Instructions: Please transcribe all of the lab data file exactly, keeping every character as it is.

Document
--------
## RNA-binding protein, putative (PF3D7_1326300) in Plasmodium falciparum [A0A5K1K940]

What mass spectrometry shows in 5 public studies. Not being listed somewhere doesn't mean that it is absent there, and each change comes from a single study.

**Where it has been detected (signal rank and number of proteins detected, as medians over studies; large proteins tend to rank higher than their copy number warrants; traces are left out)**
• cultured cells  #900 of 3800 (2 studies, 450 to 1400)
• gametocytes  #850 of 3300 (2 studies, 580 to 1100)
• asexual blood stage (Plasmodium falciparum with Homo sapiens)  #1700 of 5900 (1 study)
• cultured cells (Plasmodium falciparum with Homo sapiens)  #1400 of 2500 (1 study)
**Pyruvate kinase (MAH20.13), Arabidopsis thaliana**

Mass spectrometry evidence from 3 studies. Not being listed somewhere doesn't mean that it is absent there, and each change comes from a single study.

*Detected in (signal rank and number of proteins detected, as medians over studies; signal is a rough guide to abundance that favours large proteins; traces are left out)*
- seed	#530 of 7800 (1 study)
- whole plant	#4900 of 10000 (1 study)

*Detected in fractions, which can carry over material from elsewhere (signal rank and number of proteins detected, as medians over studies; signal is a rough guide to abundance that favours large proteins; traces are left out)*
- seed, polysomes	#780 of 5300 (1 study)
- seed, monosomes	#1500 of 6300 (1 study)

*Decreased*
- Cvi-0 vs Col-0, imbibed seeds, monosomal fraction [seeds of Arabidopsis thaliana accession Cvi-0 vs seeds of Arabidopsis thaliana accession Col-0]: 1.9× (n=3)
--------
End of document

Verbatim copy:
## RNA-binding protein, putative (PF3D7_1326300) in Plasmodium falciparum [A0A5K1K940]

What mass spectrometry shows in 5 public studies. Not being listed somewhere doesn't mean that it is absent there, and each change comes from a single study.

**Where it has been detected (signal rank and number of proteins detected, as medians over studies; large proteins tend to rank higher than their copy number warrants; traces are left out)**
• cultured cells  #900 of 3800 (2 studies, 450 to 1400)
• gametocytes  #850 of 3300 (2 studies, 580 to 1100)
• asexual blood stage (Plasmodium falciparum with Homo sapiens)  #1700 of 5900 (1 study)
• cultured cells (Plasmodium falciparum with Homo sapiens)  #1400 of 2500 (1 study)
**Pyruvate kinase (MAH20.13), Arabidopsis thaliana**

Mass spectrometry evidence from 3 studies. Not being listed somewhere doesn't mean that it is absent there, and each change comes from a single study.

*Detected in (signal rank and number of proteins detected, as medians over studies; signal is a rough guide to abundance that favours large proteins; traces are left out)*
- seed	#530 of 7800 (1 study)
- whole plant	#4900 of 10000 (1 study)

*Detected in fractions, which can carry over material from elsewhere (signal rank and number of proteins detected, as medians over studies; signal is a rough guide to abundance that favours large proteins; traces are left out)*
- seed, polysomes	#780 of 5300 (1 study)
- seed, monosomes	#1500 of 6300 (1 study)

*Decreased*
- Cvi-0 vs Col-0, imbibed seeds, monosomal fraction [seeds of Arabidopsis thaliana accession Cvi-0 vs seeds of Arabidopsis thaliana accession Col-0]: 1.9× (n=3)